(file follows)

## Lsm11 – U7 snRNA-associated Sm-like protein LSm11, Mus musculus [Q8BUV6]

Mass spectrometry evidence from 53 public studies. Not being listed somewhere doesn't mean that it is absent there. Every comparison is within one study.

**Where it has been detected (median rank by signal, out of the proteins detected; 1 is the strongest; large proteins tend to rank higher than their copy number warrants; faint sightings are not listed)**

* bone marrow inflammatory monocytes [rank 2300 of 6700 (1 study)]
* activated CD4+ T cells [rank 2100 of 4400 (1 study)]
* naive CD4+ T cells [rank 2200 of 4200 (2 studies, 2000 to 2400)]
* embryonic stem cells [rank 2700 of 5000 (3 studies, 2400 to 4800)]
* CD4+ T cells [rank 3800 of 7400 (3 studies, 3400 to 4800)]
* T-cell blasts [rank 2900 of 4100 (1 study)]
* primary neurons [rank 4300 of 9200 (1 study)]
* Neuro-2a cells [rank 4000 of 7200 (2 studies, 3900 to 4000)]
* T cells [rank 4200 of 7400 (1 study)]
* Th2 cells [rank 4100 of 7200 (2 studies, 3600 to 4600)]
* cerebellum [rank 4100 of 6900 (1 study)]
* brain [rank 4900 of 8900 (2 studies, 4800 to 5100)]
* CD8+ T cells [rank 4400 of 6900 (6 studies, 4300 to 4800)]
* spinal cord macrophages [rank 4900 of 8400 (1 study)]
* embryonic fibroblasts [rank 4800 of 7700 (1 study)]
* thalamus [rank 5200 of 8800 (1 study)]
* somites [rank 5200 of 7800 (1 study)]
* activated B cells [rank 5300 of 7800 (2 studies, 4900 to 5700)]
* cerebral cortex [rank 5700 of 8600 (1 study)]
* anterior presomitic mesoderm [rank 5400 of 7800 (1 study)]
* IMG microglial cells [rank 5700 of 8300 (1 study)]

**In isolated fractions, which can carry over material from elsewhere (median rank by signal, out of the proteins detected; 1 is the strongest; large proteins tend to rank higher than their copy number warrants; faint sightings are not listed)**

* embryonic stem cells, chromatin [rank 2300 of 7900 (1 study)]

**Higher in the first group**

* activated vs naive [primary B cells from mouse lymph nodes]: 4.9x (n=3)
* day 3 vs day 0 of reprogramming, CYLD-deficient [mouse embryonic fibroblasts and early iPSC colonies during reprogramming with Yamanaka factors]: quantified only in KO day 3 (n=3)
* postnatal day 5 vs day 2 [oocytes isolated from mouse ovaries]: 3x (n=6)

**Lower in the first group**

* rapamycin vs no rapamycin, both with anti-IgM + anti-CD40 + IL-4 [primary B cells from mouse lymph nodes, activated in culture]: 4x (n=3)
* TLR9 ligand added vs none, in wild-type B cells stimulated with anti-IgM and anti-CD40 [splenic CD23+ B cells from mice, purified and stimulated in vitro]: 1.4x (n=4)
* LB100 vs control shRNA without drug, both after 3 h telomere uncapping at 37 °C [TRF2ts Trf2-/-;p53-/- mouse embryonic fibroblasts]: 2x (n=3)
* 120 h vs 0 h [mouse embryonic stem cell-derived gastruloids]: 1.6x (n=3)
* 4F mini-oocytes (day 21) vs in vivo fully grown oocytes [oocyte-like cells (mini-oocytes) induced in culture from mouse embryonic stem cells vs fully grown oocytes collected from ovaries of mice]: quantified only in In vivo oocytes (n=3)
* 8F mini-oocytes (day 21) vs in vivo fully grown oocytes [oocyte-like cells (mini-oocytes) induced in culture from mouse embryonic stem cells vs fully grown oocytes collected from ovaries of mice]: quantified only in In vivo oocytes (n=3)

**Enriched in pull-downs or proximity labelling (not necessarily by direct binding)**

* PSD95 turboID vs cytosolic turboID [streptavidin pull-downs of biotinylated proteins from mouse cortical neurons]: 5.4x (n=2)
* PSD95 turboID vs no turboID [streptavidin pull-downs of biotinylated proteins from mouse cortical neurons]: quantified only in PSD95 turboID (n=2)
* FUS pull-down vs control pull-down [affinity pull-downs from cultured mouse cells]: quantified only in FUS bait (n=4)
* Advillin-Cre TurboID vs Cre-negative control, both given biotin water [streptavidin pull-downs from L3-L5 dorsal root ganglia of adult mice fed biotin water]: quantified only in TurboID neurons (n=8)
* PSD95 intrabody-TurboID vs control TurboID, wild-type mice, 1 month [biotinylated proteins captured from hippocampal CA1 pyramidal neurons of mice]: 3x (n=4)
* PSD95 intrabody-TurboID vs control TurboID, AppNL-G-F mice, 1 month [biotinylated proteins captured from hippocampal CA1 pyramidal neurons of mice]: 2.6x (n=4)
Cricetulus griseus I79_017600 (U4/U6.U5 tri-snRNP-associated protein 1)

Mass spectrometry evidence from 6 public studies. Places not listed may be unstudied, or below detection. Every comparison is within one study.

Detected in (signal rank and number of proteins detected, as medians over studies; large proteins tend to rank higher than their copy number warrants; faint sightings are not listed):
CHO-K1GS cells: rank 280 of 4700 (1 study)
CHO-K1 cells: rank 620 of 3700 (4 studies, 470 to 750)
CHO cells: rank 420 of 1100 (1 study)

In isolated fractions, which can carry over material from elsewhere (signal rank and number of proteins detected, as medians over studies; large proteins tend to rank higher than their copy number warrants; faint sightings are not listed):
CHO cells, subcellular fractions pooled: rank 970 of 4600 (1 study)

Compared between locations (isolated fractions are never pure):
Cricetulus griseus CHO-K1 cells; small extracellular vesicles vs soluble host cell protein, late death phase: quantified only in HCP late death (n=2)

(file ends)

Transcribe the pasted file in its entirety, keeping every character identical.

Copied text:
## Lsm11 – U7 snRNA-associated Sm-like protein LSm11, Mus musculus [Q8BUV6]

Mass spectrometry evidence from 53 public studies. Not being listed somewhere doesn't mean that it is absent there. Every comparison is within one study.

**Where it has been detected (median rank by signal, out of the proteins detected; 1 is the strongest; large proteins tend to rank higher than their copy number warrants; faint sightings are not listed)**

* bone marrow inflammatory monocytes [rank 2300 of 6700 (1 study)]
* activated CD4+ T cells [rank 2100 of 4400 (1 study)]
* naive CD4+ T cells [rank 2200 of 4200 (2 studies, 2000 to 2400)]
* embryonic stem cells [rank 2700 of 5000 (3 studies, 2400 to 4800)]
* CD4+ T cells [rank 3800 of 7400 (3 studies, 3400 to 4800)]
* T-cell blasts [rank 2900 of 4100 (1 study)]
* primary neurons [rank 4300 of 9200 (1 study)]
* Neuro-2a cells [rank 4000 of 7200 (2 studies, 3900 to 4000)]
* T cells [rank 4200 of 7400 (1 study)]
* Th2 cells [rank 4100 of 7200 (2 studies, 3600 to 4600)]
* cerebellum [rank 4100 of 6900 (1 study)]
* brain [rank 4900 of 8900 (2 studies, 4800 to 5100)]
* CD8+ T cells [rank 4400 of 6900 (6 studies, 4300 to 4800)]
* spinal cord macrophages [rank 4900 of 8400 (1 study)]
* embryonic fibroblasts [rank 4800 of 7700 (1 study)]
* thalamus [rank 5200 of 8800 (1 study)]
* somites [rank 5200 of 7800 (1 study)]
* activated B cells [rank 5300 of 7800 (2 studies, 4900 to 5700)]
* cerebral cortex [rank 5700 of 8600 (1 study)]
* anterior presomitic mesoderm [rank 5400 of 7800 (1 study)]
* IMG microglial cells [rank 5700 of 8300 (1 study)]

**In isolated fractions, which can carry over material from elsewhere (median rank by signal, out of the proteins detected; 1 is the strongest; large proteins tend to rank higher than their copy number warrants; faint sightings are not listed)**

* embryonic stem cells, chromatin [rank 2300 of 7900 (1 study)]

**Higher in the first group**

* activated vs naive [primary B cells from mouse lymph nodes]: 4.9x (n=3)
* day 3 vs day 0 of reprogramming, CYLD-deficient [mouse embryonic fibroblasts and early iPSC colonies during reprogramming with Yamanaka factors]: quantified only in KO day 3 (n=3)
* postnatal day 5 vs day 2 [oocytes isolated from mouse ovaries]: 3x (n=6)

**Lower in the first group**

* rapamycin vs no rapamycin, both with anti-IgM + anti-CD40 + IL-4 [primary B cells from mouse lymph nodes, activated in culture]: 4x (n=3)
* TLR9 ligand added vs none, in wild-type B cells stimulated with anti-IgM and anti-CD40 [splenic CD23+ B cells from mice, purified and stimulated in vitro]: 1.4x (n=4)
* LB100 vs control shRNA without drug, both after 3 h telomere uncapping at 37 °C [TRF2ts Trf2-/-;p53-/- mouse embryonic fibroblasts]: 2x (n=3)
* 120 h vs 0 h [mouse embryonic stem cell-derived gastruloids]: 1.6x (n=3)
* 4F mini-oocytes (day 21) vs in vivo fully grown oocytes [oocyte-like cells (mini-oocytes) induced in culture from mouse embryonic stem cells vs fully grown oocytes collected from ovaries of mice]: quantified only in In vivo oocytes (n=3)
* 8F mini-oocytes (day 21) vs in vivo fully grown oocytes [oocyte-like cells (mini-oocytes) induced in culture from mouse embryonic stem cells vs fully grown oocytes collected from ovaries of mice]: quantified only in In vivo oocytes (n=3)

**Enriched in pull-downs or proximity labelling (not necessarily by direct binding)**

* PSD95 turboID vs cytosolic turboID [streptavidin pull-downs of biotinylated proteins from mouse cortical neurons]: 5.4x (n=2)
* PSD95 turboID vs no turboID [streptavidin pull-downs of biotinylated proteins from mouse cortical neurons]: quantified only in PSD95 turboID (n=2)
* FUS pull-down vs control pull-down [affinity pull-downs from cultured mouse cells]: quantified only in FUS bait (n=4)
* Advillin-Cre TurboID vs Cre-negative control, both given biotin water [streptavidin pull-downs from L3-L5 dorsal root ganglia of adult mice fed biotin water]: quantified only in TurboID neurons (n=8)
* PSD95 intrabody-TurboID vs control TurboID, wild-type mice, 1 month [biotinylated proteins captured from hippocampal CA1 pyramidal neurons of mice]: 3x (n=4)
* PSD95 intrabody-TurboID vs control TurboID, AppNL-G-F mice, 1 month [biotinylated proteins captured from hippocampal CA1 pyramidal neurons of mice]: 2.6x (n=4)
Cricetulus griseus I79_017600 (U4/U6.U5 tri-snRNP-associated protein 1)

Mass spectrometry evidence from 6 public studies. Places not listed may be unstudied, or below detection. Every comparison is within one study.

Detected in (signal rank and number of proteins detected, as medians over studies; large proteins tend to rank higher than their copy number warrants; faint sightings are not listed):
CHO-K1GS cells: rank 280 of 4700 (1 study)
CHO-K1 cells: rank 620 of 3700 (4 studies, 470 to 750)
CHO cells: rank 420 of 1100 (1 study)

In isolated fractions, which can carry over material from elsewhere (signal rank and number of proteins detected, as medians over studies; large proteins tend to rank higher than their copy number warrants; faint sightings are not listed):
CHO cells, subcellular fractions pooled: rank 970 of 4600 (1 study)

Compared between locations (isolated fractions are never pure):
Cricetulus griseus CHO-K1 cells; small extracellular vesicles vs soluble host cell protein, late death phase: quantified only in HCP late death (n=2)